In his recent article, Silva discussed the development of applied sport psychology as a profession (Silva, 1989). He termed this process “professionalization” and elaborated on issues that were identified as critical for continued growth of the field. The present paper is a reply to several issues raised by Silva. Specifically, in an effort to make a case advocating the need for further professionalization of sport psychology, Silva focused much of his criticism on practitioners trained in clinical psychology as often inappropriately (and unethically) engaging in the practice of sport psychology. In so doing, the interdisciplinary base of sport psychology and the pressing need for mutual respect, understanding, and true collaboration among practitioners of different educational backgrounds were not given adequate attention. The present paper suggests that the literature place greater attention on the issue of who is qualified to provide what service if practitioners of sport psychology are to truly enhance their own professionalism.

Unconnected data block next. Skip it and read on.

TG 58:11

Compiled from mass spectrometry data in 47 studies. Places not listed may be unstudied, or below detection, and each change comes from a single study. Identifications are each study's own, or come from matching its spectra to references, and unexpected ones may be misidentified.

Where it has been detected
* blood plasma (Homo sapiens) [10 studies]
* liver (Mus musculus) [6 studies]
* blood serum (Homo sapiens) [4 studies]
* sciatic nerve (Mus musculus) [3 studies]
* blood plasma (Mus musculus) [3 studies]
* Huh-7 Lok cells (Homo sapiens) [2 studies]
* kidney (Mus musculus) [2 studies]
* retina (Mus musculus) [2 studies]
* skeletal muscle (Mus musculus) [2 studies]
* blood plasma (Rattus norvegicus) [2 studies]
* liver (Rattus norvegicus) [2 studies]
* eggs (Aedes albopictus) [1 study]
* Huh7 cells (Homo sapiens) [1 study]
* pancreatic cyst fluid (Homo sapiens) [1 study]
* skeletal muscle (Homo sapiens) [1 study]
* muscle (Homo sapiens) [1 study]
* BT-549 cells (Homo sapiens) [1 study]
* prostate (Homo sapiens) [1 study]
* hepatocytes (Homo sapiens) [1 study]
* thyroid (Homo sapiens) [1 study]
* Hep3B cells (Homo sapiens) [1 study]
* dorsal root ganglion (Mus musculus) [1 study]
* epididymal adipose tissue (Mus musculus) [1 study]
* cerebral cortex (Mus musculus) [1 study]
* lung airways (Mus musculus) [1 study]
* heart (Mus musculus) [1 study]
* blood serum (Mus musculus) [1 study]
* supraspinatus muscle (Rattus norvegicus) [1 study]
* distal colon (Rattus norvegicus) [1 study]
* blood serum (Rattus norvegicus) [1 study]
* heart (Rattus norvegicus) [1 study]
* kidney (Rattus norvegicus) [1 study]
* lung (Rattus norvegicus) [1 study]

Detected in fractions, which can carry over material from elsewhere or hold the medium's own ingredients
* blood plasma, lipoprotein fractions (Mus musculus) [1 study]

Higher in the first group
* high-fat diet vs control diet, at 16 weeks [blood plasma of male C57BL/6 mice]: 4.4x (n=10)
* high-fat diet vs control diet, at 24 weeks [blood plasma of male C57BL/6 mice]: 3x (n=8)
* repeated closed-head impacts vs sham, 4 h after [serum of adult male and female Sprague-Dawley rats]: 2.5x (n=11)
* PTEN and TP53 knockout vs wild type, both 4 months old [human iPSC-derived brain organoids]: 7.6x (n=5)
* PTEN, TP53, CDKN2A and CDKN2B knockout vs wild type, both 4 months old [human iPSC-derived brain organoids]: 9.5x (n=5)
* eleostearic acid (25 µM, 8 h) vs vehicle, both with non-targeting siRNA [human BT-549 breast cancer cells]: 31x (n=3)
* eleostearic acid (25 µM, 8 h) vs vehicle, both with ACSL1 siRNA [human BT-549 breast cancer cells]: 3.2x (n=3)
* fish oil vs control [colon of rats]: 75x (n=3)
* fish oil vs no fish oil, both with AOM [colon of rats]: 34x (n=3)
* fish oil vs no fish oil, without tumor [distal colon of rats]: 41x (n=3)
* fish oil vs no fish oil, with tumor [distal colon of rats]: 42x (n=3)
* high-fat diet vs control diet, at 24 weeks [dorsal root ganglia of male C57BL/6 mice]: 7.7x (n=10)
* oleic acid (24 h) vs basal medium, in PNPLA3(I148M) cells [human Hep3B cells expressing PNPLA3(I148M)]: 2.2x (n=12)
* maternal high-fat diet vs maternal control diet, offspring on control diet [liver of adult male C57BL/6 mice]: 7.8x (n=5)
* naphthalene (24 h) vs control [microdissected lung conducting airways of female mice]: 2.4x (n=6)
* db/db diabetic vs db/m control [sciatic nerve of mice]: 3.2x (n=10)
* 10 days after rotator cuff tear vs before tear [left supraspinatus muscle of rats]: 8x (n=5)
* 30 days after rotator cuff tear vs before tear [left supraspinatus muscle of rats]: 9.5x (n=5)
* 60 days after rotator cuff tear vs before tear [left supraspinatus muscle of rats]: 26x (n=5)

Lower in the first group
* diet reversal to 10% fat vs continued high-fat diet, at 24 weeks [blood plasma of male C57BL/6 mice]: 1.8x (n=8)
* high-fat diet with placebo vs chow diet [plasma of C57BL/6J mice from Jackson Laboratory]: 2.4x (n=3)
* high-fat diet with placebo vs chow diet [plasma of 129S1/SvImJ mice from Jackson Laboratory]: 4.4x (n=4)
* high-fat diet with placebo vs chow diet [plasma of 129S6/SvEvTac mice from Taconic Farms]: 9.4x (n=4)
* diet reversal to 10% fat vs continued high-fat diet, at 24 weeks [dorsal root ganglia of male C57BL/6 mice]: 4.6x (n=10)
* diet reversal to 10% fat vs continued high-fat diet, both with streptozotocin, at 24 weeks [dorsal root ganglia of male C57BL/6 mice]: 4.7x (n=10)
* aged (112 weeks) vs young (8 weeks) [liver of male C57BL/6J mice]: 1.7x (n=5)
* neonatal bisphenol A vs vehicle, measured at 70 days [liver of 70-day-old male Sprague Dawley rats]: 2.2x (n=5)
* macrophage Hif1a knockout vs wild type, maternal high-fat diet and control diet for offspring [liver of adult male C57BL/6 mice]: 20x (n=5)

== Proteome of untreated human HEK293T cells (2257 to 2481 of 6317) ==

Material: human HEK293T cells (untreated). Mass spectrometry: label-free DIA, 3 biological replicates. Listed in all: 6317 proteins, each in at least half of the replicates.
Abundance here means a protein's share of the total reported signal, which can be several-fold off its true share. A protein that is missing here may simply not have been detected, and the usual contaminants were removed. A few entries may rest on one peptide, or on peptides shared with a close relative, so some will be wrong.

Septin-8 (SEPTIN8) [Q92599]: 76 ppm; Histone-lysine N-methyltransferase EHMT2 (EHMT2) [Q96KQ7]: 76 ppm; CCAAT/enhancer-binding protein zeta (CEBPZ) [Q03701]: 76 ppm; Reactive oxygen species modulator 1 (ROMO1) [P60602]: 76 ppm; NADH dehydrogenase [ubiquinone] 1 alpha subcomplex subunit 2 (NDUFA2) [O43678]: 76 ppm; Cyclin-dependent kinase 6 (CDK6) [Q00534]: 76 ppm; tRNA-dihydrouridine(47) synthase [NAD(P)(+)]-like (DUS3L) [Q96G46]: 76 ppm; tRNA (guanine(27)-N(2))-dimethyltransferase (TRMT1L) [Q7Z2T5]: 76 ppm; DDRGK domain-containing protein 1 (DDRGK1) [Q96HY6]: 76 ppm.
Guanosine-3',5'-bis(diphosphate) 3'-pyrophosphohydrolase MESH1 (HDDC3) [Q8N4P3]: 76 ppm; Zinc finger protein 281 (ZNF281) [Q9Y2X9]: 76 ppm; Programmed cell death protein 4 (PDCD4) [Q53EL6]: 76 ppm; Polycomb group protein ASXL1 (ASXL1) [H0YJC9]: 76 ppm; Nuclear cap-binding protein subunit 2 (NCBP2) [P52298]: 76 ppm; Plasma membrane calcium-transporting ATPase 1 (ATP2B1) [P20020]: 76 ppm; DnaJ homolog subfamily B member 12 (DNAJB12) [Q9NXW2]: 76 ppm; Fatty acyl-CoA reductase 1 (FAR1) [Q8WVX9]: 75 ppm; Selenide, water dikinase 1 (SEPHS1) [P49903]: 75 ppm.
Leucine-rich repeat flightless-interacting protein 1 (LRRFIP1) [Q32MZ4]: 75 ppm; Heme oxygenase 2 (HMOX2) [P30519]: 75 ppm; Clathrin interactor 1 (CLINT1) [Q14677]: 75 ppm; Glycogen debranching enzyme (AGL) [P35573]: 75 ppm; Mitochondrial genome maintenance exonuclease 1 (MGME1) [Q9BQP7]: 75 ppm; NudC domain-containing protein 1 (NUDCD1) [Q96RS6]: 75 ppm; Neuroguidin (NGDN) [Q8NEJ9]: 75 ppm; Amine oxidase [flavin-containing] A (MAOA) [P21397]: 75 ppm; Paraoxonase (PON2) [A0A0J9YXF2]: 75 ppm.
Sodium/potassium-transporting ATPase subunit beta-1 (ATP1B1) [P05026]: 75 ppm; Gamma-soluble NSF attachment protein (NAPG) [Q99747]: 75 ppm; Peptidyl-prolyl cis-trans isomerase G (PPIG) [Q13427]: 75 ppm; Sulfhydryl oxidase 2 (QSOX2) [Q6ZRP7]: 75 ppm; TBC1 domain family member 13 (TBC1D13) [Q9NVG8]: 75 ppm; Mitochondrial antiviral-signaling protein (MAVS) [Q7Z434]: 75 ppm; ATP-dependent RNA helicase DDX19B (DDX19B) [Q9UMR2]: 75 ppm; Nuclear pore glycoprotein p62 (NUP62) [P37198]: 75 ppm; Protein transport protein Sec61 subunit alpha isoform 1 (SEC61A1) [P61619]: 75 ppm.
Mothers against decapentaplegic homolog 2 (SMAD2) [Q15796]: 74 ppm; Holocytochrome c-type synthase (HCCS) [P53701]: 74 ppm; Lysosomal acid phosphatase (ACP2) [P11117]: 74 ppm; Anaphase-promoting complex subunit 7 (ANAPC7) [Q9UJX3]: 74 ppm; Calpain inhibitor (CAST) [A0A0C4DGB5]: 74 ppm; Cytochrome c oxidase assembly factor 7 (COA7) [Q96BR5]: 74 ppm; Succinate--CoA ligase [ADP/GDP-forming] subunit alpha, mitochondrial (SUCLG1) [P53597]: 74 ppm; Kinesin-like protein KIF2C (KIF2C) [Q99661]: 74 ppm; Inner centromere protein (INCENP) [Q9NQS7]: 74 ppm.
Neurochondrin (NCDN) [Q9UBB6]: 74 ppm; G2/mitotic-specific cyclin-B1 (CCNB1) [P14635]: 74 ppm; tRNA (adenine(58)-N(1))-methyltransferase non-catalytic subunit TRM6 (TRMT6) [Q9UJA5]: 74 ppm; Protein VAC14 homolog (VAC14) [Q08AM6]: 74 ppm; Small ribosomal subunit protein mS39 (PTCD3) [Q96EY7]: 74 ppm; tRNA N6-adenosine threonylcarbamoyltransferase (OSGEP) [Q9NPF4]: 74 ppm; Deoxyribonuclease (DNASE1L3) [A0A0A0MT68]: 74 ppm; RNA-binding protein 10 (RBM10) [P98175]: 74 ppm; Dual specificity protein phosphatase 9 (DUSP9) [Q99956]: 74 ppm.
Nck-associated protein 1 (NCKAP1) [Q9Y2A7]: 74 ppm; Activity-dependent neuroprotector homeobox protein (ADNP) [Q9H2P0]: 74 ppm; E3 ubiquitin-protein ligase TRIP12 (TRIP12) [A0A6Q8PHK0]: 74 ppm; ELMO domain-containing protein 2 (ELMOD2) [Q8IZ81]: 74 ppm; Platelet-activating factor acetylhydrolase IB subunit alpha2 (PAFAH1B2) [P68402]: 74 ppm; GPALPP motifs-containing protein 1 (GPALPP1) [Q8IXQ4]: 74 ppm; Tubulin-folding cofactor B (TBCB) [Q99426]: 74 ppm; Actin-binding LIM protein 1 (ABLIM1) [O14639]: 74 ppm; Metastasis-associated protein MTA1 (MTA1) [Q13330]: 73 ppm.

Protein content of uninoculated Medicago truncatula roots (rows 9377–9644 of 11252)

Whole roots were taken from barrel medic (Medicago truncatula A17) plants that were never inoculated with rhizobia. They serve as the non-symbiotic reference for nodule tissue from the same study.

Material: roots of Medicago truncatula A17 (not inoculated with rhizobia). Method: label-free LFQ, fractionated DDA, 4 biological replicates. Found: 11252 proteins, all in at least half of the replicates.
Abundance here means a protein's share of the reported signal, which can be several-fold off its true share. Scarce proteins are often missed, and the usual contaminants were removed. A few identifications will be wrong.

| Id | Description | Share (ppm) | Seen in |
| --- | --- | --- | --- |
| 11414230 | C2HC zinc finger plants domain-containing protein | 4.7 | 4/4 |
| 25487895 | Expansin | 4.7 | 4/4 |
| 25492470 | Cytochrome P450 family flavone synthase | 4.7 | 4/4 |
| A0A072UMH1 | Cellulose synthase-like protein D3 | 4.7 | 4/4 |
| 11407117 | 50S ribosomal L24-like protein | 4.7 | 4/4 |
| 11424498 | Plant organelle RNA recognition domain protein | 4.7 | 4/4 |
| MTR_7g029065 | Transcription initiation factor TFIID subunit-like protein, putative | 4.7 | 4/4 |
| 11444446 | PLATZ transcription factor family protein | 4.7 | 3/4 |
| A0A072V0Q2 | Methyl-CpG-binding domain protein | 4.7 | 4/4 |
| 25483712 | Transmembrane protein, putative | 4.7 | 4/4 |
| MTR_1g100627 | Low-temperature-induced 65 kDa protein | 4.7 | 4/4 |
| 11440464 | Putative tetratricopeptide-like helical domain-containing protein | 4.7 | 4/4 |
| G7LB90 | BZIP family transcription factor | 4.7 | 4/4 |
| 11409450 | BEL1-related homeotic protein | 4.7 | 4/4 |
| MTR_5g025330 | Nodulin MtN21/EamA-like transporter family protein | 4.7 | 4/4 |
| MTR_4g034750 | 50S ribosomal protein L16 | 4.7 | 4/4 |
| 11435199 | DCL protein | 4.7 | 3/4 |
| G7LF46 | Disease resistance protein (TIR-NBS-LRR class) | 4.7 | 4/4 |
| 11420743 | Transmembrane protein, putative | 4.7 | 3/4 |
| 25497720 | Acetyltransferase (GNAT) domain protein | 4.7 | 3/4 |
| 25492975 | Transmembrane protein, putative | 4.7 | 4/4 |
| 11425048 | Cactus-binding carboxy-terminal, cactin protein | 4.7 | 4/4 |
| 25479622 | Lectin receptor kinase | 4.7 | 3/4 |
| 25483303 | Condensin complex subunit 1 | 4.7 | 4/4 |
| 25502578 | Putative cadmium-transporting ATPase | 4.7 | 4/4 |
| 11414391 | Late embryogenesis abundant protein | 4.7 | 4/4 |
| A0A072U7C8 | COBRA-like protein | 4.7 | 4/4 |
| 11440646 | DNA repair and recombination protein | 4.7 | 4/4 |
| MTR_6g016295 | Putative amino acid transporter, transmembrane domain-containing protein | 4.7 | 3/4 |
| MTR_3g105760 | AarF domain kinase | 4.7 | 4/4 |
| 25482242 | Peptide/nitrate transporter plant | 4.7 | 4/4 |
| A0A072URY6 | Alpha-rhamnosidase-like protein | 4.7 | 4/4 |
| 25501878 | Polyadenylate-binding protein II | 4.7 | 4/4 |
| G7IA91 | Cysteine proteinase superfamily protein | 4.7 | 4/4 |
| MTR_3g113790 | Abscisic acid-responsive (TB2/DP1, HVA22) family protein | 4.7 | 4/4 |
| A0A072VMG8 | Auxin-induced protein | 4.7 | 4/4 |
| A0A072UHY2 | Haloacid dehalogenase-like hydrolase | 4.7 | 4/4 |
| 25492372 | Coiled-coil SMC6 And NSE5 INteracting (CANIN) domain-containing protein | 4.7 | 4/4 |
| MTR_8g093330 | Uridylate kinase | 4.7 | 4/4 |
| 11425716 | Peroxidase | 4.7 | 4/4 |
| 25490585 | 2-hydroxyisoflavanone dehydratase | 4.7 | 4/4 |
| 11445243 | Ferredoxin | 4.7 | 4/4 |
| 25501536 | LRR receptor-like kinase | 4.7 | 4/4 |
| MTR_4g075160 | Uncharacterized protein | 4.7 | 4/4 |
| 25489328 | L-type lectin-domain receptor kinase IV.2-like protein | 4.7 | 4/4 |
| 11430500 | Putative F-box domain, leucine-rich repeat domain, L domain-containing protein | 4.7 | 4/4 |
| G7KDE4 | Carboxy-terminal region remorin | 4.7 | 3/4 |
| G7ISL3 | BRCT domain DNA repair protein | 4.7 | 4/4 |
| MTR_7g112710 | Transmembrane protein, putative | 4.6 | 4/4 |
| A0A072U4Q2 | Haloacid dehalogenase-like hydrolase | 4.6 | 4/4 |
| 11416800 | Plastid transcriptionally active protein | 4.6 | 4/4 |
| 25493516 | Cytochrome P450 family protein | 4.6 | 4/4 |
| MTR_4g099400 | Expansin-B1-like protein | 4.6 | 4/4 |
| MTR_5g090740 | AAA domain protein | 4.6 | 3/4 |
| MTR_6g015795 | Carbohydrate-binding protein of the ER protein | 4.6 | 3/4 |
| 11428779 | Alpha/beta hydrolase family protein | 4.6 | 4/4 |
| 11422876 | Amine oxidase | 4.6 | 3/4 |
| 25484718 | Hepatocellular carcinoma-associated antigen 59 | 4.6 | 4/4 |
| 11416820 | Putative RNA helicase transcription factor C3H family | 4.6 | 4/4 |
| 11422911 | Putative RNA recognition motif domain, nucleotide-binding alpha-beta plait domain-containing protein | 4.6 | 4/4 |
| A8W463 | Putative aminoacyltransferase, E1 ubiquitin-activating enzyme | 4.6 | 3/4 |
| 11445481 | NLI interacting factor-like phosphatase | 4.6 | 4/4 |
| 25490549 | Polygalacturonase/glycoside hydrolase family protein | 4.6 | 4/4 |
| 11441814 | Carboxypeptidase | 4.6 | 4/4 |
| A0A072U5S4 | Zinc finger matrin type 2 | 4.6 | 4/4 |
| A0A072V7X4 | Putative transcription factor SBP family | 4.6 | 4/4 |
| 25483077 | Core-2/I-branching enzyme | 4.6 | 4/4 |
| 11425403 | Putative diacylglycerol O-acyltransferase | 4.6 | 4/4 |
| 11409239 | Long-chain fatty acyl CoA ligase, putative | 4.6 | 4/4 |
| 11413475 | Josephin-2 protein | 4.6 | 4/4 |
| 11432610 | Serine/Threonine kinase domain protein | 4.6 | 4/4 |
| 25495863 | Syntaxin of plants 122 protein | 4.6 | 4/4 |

Frank L. Gardner is with Gardner Consulting Associates, 70 Glen Cove Rd., Suite 105, East Hills, NY 11577.